It is an object of the present invention to provide a process for the electrolytic copper plating of zinc diecastings by means of which the above-described disadvantages of the prior art can be largely avoided.
 This object is achieved by a process which comprises the following process steps:  a) deposition of a first copper layer having a thickness of less than 1 μm from a pyrophosphate-containing copper electrolyte,  b) rinsing and drying of the parts at elevated temperature and  c) thickening of the first copper layer in a pyrophosphate-containing copper electrolyte to a thickness in the range from 10 to 20 μm.
 According to the invention, a thin copper layer having a thickness of less than 1 μm is firstly deposited from a pyrophosphate-containing copper electrolyte on the casting skin of the zinc diecastings. In this first plating step or even during the pretreatment by degreasing and pickling, the casting skin is generally damaged. As a result, the electrolyte can penetrate into the now open porous microstructure of the zinc diecasting during the pretreatment or during plating. It is therefore of great importance to the process that the copper layer applied in the first plating step still has sufficient porosity for the carrier liquid of the electrolyte which has vaporized during the subsequent heat treatment to be able to escape. This layer should therefore be no thicker than 1 μm and preferably has a thickness in the range from 0.1 to 0.5 μm, in particular from 0.2 to 0.3 μm.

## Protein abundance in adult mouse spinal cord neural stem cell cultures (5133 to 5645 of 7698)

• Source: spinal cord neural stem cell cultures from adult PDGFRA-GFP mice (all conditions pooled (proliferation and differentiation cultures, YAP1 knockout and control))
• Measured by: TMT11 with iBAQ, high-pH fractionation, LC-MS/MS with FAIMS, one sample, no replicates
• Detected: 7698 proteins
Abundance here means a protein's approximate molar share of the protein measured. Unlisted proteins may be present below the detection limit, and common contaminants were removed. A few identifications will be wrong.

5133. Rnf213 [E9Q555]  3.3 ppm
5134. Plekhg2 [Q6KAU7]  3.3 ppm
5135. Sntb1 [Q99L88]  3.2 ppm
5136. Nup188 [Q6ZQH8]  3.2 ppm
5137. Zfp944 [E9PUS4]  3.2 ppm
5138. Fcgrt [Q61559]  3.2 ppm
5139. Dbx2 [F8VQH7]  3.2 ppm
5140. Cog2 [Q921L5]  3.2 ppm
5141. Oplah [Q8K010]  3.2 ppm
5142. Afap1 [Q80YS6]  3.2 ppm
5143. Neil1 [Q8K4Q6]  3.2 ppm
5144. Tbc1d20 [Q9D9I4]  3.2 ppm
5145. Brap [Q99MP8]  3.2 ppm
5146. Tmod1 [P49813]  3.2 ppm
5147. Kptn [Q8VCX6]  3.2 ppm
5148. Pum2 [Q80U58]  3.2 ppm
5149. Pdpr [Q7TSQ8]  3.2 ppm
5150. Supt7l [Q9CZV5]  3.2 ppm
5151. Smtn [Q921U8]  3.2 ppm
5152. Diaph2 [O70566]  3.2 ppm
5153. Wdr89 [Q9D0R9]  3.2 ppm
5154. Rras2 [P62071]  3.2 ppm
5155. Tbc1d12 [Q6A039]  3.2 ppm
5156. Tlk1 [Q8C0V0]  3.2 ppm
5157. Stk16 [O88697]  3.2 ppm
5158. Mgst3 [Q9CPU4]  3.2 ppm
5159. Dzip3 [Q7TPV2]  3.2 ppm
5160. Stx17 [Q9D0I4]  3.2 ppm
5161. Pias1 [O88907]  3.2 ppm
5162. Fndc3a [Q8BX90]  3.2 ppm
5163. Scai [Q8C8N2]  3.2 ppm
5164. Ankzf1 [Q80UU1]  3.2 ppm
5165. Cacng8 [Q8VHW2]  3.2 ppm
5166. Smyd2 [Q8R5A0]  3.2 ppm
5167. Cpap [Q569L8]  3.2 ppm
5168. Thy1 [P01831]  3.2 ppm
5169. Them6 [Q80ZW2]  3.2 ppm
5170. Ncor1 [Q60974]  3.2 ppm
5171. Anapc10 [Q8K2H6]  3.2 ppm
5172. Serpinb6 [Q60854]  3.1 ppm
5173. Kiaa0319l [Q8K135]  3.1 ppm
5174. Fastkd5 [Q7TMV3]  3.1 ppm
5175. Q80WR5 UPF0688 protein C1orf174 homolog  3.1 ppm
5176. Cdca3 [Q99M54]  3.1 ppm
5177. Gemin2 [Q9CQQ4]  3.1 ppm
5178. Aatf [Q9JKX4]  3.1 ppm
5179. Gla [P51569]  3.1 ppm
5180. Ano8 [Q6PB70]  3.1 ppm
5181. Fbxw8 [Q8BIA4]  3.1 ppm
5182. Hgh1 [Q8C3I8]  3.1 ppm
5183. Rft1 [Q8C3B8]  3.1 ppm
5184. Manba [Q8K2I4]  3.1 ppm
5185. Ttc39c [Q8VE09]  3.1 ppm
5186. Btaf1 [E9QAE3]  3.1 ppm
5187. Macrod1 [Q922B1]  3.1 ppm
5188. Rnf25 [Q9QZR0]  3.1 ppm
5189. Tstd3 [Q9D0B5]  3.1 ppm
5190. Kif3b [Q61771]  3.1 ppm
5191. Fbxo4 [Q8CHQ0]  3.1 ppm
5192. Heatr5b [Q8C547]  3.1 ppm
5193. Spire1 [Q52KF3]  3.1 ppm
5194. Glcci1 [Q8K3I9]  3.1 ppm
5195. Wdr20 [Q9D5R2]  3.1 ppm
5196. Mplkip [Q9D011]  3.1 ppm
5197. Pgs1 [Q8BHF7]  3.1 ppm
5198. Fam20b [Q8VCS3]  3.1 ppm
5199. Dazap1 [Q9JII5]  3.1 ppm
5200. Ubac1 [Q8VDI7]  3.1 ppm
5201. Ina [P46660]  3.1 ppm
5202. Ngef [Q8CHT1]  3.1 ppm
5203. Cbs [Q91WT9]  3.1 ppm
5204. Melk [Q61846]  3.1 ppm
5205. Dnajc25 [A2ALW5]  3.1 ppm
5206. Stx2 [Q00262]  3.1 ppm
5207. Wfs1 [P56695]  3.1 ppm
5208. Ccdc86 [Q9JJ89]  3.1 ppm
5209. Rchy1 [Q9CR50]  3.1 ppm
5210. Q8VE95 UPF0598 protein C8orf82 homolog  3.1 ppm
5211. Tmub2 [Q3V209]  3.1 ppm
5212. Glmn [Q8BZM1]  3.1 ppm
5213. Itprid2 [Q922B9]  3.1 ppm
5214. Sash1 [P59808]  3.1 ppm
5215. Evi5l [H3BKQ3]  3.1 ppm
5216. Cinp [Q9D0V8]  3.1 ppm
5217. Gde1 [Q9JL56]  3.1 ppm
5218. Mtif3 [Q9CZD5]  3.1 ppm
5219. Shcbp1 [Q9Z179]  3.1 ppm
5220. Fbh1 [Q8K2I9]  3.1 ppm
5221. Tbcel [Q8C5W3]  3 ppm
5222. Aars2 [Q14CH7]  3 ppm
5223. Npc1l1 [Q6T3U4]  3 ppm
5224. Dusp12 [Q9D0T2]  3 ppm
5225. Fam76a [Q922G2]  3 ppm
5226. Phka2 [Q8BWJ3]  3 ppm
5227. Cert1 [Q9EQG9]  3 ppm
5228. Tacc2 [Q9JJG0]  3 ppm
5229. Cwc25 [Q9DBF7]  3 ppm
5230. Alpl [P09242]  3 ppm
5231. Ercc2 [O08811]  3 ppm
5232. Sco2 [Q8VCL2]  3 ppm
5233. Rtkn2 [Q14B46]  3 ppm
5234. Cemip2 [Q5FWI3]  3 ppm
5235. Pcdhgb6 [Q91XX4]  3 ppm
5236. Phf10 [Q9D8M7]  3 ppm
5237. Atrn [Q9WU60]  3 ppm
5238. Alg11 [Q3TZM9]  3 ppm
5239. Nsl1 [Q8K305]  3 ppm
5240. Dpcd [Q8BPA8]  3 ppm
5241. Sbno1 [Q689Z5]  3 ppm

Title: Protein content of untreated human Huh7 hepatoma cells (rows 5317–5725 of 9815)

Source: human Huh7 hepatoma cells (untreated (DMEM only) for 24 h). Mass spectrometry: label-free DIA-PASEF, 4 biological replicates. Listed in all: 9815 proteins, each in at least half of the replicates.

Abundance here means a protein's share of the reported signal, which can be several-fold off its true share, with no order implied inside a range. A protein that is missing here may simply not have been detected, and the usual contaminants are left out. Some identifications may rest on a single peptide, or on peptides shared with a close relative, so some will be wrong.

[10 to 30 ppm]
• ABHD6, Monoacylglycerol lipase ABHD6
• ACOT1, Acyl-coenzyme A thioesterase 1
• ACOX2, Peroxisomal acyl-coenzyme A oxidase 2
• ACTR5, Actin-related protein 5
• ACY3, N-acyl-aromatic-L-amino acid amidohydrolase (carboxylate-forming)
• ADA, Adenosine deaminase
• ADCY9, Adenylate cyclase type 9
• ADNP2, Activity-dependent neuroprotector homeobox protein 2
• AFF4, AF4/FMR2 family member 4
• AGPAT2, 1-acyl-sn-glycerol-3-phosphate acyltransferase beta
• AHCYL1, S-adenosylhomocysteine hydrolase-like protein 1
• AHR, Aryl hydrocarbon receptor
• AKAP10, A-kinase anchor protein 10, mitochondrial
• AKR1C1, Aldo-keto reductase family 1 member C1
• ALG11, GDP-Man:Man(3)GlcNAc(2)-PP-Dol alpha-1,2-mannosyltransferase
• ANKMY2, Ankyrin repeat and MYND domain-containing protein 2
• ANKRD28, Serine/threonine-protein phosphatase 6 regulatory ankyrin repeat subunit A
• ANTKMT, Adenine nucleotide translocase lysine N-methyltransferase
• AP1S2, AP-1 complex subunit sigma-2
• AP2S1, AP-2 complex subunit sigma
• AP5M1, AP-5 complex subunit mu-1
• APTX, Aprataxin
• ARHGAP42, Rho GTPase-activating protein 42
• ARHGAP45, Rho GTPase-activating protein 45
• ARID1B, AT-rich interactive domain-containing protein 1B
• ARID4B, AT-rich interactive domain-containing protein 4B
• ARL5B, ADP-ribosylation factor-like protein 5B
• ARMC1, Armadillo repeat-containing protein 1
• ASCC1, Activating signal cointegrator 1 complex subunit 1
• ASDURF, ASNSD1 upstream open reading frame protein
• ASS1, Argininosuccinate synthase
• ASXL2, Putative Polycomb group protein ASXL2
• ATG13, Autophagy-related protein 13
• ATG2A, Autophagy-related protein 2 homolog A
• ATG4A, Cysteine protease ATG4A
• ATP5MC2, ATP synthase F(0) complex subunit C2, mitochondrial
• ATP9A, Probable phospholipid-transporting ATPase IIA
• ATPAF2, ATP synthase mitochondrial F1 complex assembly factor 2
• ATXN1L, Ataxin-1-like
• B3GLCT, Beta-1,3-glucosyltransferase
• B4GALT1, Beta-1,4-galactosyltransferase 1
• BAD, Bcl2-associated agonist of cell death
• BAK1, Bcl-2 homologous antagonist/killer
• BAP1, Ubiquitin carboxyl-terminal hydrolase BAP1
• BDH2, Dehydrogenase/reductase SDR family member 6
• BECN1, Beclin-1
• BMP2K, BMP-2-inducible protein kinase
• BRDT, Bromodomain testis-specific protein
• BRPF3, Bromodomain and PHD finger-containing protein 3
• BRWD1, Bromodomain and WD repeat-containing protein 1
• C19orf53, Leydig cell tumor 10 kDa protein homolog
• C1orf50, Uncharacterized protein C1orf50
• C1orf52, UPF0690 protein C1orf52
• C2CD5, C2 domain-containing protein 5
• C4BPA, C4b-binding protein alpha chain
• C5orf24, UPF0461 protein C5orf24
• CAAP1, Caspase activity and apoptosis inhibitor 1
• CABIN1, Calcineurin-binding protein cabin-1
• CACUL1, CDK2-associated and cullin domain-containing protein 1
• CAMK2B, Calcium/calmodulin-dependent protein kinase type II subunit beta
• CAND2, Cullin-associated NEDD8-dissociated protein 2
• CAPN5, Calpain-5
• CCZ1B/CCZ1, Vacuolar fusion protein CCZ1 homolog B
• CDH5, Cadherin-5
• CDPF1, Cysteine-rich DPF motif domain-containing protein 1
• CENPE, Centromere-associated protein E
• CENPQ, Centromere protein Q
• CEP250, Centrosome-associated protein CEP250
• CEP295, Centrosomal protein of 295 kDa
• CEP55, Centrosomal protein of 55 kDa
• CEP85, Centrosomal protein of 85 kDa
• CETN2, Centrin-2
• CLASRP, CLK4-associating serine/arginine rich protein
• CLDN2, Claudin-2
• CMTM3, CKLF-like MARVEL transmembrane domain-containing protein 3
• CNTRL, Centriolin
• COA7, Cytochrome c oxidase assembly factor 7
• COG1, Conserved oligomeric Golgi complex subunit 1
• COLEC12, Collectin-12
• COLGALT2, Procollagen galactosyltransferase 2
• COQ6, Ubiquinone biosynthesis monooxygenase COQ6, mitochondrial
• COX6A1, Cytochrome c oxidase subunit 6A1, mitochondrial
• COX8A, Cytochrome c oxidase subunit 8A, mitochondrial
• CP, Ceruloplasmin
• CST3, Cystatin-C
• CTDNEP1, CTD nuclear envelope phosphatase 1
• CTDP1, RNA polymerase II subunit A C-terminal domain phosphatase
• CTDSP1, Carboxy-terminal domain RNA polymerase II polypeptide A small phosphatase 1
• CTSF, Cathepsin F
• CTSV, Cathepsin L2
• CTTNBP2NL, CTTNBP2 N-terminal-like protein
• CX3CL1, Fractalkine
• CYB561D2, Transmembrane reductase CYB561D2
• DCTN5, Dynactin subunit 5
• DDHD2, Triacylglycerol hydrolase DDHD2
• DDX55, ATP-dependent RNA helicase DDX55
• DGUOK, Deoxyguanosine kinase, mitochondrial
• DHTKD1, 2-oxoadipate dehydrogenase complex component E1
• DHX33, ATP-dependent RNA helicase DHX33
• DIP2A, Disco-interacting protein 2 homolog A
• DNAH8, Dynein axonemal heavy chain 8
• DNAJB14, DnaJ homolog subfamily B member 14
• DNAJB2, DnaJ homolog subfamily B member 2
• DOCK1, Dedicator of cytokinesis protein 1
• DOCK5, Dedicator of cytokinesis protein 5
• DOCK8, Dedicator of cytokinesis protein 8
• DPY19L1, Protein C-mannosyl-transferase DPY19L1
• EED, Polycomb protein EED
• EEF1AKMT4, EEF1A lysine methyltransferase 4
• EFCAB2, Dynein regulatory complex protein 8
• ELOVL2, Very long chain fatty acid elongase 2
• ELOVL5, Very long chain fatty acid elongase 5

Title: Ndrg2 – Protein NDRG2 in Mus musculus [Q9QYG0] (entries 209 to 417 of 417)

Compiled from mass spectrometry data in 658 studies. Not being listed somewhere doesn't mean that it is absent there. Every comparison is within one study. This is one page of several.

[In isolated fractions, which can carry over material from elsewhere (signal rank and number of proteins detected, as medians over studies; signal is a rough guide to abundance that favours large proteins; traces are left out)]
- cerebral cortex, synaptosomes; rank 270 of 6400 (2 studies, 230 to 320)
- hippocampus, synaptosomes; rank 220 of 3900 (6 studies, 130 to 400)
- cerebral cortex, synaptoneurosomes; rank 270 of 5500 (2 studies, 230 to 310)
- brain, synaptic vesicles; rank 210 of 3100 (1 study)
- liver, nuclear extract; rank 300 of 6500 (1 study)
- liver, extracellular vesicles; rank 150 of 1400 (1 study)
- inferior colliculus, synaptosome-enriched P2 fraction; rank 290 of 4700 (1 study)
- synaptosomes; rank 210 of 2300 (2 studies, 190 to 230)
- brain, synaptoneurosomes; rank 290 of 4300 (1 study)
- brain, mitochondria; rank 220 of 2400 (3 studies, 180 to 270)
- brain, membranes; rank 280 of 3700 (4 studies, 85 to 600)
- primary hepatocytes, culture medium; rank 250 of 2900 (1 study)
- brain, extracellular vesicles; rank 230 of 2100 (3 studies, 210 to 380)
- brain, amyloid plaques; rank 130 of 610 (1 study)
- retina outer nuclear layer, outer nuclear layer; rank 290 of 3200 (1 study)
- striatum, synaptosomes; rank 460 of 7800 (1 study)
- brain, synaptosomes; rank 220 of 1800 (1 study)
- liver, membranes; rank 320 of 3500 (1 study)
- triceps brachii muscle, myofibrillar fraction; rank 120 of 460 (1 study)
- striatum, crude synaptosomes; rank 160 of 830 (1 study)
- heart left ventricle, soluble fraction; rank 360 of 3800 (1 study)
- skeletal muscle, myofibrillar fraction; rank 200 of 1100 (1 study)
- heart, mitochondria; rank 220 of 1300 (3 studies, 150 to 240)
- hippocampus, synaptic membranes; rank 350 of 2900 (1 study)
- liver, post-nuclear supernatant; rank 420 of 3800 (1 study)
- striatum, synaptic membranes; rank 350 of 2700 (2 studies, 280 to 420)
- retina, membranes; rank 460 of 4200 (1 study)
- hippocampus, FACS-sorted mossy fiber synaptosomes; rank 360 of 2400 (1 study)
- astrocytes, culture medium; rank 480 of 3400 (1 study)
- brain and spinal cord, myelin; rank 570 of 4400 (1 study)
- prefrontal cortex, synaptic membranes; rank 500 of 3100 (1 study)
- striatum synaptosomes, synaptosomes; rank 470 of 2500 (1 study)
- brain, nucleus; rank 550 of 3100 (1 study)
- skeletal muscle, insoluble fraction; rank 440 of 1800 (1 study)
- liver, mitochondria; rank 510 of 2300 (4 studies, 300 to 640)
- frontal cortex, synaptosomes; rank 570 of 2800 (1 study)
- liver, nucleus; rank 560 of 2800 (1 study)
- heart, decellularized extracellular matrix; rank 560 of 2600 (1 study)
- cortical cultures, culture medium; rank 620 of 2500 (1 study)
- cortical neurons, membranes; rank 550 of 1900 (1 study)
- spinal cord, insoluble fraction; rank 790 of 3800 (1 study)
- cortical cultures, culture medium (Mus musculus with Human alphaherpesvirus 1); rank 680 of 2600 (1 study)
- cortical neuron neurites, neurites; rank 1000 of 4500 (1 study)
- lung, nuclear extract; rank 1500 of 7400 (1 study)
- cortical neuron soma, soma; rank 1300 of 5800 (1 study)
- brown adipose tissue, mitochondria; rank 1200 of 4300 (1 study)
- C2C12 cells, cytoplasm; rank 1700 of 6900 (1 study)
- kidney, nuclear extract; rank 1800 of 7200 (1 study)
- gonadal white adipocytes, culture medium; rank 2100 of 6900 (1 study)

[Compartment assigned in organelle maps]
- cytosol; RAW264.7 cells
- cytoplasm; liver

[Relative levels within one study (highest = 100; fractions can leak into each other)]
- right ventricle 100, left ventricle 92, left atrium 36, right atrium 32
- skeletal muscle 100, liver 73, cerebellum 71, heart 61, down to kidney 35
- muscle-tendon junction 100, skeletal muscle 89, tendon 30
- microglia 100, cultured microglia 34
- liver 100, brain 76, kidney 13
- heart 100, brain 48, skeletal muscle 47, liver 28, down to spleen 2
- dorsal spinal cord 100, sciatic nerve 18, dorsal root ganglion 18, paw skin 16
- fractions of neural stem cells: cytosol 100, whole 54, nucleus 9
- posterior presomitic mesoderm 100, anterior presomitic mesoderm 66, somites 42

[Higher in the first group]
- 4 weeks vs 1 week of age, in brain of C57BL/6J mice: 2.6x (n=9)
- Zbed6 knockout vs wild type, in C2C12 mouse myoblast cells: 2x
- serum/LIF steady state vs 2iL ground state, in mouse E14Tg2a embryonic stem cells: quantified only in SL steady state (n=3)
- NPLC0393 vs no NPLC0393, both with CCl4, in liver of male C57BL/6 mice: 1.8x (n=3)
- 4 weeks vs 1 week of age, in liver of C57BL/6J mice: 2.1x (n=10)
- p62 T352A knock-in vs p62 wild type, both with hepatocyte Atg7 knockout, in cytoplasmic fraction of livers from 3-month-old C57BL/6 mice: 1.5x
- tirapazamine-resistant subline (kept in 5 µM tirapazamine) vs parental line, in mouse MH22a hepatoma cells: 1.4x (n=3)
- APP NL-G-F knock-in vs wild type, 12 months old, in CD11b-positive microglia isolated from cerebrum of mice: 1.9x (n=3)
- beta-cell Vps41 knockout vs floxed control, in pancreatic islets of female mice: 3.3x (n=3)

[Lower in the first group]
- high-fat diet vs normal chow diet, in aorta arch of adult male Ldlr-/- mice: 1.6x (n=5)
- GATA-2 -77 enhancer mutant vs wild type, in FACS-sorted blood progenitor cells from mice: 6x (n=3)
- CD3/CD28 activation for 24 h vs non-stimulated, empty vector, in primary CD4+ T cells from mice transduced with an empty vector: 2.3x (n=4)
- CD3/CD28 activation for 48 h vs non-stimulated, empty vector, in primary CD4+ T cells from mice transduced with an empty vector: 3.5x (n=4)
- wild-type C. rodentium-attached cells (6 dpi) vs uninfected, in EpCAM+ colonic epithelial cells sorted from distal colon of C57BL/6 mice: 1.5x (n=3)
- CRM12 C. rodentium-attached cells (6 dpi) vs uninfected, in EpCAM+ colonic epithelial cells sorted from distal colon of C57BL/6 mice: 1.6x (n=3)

After the first plating step, the parts are rinsed and dried by storage at a temperature of from 100 to 180° C., preferably from 120° C. to 160° C. and particularly preferably about 140° C., for a sufficient time, e.g. from 10 to 60 minutes. In this heat treatment, the carrier liquid of the electrolyte which has penetrated into the porous zinc vaporizes. The copper layer present as a result of the first plating step is, because of its low thickness, still porous and not impermeable to the vapour being formed, so that the vapour formed on heating can escape. Only the solid constituents (salts) of the electrolyte remain in the pores and these do not interfere further. The presence of residual electrolyte salts can be confirmed, for example, by means of SEM and/or EDX studies.